For virt-install, I was simply unable to get my fancy customized iso to work fully automatically. For a regular, unattended vm install, I use the regular Fedora netinstall iso and I inject my kickstart file.

vm=fc27x-02a ; time sudo virt-install -n "${vm}" --memory 2048 --vcpus=1 --os-variant=fedora25 --accelerate -v --disk path=/var/lib/libvirt/images/"${vm}".qcow2,size=20 -l /mnt/public/Support/SetupsBig/Linux/Fedora-Workstation-netinst-x86_64-27-1.6.iso  --initrd-inject=/mnt/public/Support/Platforms/Fedora/fc27x-ks.cfg --extra-args "ks=file:/fc27x-ks.cfg SERVERNAME=${vm}" --debug --network type=direct,source=eno1

And to destroy that vm when I’m done with it:

vm=fc27x-02a; sudo virsh destroy "${vm}"; sudo virsh undefine --remove-all-storage "${vm}";

But this custom iso that we built is ready to be inserted into a vm, where you can manually select the xfce or the cinnamon option. After that initial menu choice, everything else is automatic and unattended.


Appendix A: Modify initrd.img file

Right after step “Copy in certificate file,” if you want to modify the initrd.img file, you can use these steps:

Open initrd.img xz file

mkdir -p /mnt/initrd1; cd /mnt/initrd1; time xzcat /mnt/originaliso/isolinux/initrd.img | cpio -d -i -m

Perform any file modifications to that filesystem in /mnt/initrd1.

Assemble new initrd.img file

cd /mnt/initrd1 ; time find . | cpio -o -H newc | xz --check=crc32 --x86 --lzma2=dict=512KiB > /mnt/newiso/isolinux/initrd.img




Internal documents

~/2017/Systems/guides/Add custom kickstart to iso file.odt

Palemoon 64-bit for Linux and Flash Player Plugin

  1. Install Palemoon using the from
  2. Visit the main page at or use this direct link: and install it.
  3. Load the libraries in the directory Pale Moon looks in:
    sudo ln -s /usr/lib64/flash-plugin/ /usr/lib/mozilla/plugins/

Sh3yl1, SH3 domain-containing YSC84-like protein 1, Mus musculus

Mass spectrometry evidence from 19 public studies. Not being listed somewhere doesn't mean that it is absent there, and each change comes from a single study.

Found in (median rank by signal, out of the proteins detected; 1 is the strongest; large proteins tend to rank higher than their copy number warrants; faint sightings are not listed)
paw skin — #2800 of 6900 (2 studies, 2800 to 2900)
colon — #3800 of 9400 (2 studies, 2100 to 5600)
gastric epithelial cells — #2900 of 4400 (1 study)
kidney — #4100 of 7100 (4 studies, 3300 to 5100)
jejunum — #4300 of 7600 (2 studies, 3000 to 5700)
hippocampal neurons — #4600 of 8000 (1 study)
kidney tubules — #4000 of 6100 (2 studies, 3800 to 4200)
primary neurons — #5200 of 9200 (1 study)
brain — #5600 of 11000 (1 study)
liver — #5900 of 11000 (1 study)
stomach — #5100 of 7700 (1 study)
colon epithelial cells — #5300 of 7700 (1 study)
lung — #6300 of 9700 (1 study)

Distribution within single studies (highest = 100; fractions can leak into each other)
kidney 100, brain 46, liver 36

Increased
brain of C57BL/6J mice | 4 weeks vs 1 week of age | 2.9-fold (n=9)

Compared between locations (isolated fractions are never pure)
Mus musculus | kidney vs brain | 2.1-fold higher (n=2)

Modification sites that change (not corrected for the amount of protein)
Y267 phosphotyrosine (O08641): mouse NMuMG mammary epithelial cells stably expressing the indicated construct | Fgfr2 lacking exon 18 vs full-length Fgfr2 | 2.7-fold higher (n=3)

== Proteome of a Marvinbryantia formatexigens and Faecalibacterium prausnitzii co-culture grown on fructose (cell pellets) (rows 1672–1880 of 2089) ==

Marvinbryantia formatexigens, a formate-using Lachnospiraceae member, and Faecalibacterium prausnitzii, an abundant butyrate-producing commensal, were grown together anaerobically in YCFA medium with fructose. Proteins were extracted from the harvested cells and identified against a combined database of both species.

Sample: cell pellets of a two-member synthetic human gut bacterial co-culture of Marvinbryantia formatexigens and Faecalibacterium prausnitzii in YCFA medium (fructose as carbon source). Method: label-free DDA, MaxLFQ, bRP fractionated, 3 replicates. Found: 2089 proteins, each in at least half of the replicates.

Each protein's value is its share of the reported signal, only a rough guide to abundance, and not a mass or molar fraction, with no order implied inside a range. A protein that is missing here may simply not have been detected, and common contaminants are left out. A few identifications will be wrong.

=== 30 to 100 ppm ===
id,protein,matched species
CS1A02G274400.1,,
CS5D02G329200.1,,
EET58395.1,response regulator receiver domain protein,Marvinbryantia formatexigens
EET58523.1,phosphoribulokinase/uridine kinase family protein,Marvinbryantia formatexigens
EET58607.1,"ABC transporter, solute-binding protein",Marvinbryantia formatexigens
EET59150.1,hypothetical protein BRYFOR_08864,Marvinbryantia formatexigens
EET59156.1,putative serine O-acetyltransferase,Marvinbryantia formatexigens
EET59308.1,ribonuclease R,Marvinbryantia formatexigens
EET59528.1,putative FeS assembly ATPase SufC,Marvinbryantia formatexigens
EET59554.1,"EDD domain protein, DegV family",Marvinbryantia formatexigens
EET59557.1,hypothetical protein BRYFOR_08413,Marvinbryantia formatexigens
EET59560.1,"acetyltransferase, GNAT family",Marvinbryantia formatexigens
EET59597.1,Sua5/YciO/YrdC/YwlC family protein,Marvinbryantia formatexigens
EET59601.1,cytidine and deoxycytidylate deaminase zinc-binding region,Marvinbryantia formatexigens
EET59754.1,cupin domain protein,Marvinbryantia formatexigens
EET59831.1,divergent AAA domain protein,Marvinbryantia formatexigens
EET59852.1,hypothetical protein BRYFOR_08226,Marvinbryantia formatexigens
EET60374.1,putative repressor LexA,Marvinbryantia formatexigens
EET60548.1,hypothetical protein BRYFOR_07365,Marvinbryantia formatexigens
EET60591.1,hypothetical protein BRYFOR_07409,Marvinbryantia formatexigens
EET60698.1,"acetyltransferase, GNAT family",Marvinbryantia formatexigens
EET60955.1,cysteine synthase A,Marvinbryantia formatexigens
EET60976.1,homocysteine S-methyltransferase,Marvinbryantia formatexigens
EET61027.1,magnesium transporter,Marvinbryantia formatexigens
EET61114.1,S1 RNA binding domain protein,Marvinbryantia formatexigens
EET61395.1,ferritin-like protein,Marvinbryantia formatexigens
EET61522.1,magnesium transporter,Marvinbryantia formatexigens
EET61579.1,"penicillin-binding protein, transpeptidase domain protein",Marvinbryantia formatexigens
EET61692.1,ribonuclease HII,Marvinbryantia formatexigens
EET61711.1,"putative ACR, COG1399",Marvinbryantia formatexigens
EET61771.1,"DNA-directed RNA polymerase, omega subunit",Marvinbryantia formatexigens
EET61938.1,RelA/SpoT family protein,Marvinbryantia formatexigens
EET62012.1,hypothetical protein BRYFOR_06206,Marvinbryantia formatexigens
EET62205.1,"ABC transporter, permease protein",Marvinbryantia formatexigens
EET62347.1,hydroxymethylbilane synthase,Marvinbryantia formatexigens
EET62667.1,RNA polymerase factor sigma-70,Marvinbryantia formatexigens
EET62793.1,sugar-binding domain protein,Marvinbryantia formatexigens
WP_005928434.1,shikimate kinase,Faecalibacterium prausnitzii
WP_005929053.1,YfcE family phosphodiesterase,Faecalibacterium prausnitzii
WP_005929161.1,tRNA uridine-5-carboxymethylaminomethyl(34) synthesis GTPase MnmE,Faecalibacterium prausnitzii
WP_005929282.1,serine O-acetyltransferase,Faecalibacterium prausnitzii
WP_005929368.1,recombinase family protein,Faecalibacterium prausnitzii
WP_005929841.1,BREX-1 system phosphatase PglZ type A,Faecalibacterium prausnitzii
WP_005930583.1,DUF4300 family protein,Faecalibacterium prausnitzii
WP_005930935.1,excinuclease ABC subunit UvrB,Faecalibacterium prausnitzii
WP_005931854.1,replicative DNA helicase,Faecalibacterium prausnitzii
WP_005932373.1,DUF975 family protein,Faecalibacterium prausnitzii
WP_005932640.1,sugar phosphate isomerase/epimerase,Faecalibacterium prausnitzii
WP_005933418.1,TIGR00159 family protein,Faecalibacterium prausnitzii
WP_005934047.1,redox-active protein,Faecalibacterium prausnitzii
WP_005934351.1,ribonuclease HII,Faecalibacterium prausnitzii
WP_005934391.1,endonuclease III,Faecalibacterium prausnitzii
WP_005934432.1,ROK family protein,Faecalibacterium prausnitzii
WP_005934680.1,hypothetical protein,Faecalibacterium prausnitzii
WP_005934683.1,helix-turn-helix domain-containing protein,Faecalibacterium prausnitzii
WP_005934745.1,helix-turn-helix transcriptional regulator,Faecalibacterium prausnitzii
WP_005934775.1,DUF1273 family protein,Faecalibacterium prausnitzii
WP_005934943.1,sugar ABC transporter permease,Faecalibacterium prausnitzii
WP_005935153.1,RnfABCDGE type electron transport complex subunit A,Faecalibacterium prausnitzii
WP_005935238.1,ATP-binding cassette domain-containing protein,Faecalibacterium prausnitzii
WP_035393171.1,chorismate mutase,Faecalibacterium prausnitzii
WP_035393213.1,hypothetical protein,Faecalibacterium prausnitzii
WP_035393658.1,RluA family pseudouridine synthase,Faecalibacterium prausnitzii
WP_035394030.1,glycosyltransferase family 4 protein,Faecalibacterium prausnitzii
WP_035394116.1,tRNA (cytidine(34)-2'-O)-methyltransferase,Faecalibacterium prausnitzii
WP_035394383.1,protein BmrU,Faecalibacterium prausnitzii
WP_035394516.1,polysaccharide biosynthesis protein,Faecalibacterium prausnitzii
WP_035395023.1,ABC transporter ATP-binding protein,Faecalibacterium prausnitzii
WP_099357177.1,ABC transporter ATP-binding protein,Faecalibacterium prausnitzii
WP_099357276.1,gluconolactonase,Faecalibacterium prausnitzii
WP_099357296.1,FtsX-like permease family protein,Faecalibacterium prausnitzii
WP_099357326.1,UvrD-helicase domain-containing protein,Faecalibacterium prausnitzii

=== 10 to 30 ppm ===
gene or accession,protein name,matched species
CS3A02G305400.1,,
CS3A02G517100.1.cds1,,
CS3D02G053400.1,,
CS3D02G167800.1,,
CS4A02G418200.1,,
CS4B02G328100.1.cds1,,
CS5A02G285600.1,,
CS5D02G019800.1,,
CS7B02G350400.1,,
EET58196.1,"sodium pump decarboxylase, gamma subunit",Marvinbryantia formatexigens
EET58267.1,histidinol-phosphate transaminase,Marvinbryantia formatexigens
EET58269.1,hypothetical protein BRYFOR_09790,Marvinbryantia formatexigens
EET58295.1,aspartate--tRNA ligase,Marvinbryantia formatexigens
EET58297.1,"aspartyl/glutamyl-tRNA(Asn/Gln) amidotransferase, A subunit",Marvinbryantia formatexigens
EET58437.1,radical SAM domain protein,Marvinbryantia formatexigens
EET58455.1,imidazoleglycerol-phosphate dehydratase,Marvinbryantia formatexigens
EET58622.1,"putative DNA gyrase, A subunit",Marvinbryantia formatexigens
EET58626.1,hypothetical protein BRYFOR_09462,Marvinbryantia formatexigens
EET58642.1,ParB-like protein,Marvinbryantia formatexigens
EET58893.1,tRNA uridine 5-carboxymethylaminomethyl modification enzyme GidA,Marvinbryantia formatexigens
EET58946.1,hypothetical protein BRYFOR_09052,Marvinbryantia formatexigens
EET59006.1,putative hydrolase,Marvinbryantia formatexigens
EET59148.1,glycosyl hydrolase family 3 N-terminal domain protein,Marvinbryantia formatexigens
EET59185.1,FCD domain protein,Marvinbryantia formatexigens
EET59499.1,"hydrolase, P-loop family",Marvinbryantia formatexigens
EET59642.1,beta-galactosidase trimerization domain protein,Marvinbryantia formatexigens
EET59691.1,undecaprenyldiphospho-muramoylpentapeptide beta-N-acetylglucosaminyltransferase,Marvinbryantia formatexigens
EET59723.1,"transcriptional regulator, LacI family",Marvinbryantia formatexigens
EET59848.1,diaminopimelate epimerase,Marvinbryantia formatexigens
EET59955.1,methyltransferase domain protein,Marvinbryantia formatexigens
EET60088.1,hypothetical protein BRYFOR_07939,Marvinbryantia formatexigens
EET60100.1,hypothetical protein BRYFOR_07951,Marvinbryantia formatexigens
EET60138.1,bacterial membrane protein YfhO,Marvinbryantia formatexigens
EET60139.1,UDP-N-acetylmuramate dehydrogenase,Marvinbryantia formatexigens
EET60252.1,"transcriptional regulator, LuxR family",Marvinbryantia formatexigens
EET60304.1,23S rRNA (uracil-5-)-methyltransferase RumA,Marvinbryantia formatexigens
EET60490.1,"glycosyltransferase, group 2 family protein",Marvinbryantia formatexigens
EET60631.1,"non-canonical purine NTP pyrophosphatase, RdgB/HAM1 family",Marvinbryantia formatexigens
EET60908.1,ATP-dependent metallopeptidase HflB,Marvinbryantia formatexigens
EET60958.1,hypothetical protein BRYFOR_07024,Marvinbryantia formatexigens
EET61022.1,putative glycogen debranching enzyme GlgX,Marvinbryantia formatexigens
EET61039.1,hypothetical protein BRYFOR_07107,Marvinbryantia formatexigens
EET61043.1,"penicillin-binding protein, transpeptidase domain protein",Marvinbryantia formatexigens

My links


Fedora 27 ssh and default kerberos config

On my new Fedora 27 system which I joined to my FreeIPA domain, I encountered an error I hadn’t seen before.
In the past I could just say “ssh remotehost” and it would connect me with GSSAPI auth using my kerberos key– no password or ssh key needed! It was wonderful. However, I ran into this issue, as seen with ssh -v remotehost

debug1: Unspecified GSS failure.  Minor code may provide more information
Server host/remotehost@IPA.EXAMPLE.COM not found in Kerberos database

But I know for a fact it’s in the kerberos database!
I duckducked (new verb) the error message and found the culprit.
In file /etc/krb5.conf, this variable should be set to this value:

  dns_canonicalize_hostname = true

The default is true according to man krb5.conf. but for whatever reason, whether by joining the domain, or some default of some package in Fedora 27, it was set to false.

For the followers of my bgscripts package, just use this command:

sudo updateval -a /etc/krb5.conf -s '[libdefaults]' '^(\s*dns_canonicalize_hostname\s*=\s*).*' '  dns_canonicalize_hostname = true'




Palemoon 64-bit for Linux and Google Talk Plugin

  1. Install Palemoon using the from
  2. Visit gmail and initiate a call, which will cause it to prompt you to download the google talk plugin. Install it.
  3. Load the libraries in the directory Pale Moon looks in:
    pushd /usr/lib/mozilla/plugins 1>/dev/null 2>&1
    sudo ln -s ../../../../opt/google/talkplugin/
    sudo ln -s ../../../../opt/google/talkplugin/
    popd 1>/dev/null 2>&1

    You don’t even need to close and re-open the browser!

You will still get the warning “Hangouts phone calls will temporarily stop working in Firefox.” When making an outgoing call, you can dismiss the warning. However, I was unable dismiss the warning when receiving a call, which means I was not able to receive calls. I don’t know how to fix that part.

Also, on occasion, it simply wouldn’t make an outgoing call. Just cancel and try again, and then it will work.



Original research

rpmrebuild google-talkplugin_current_x86_64.rpm

Python get Linux-compatible password hash

This snippet gets you a sha-512 ($6) password hash suitable for putting in /etc/shadow.

# Reference:
# python 2
import crypt, getpass, sys;
if len(sys.argv) >= 2: 
 thisraw=getpass.getpass(prompt='New password: ')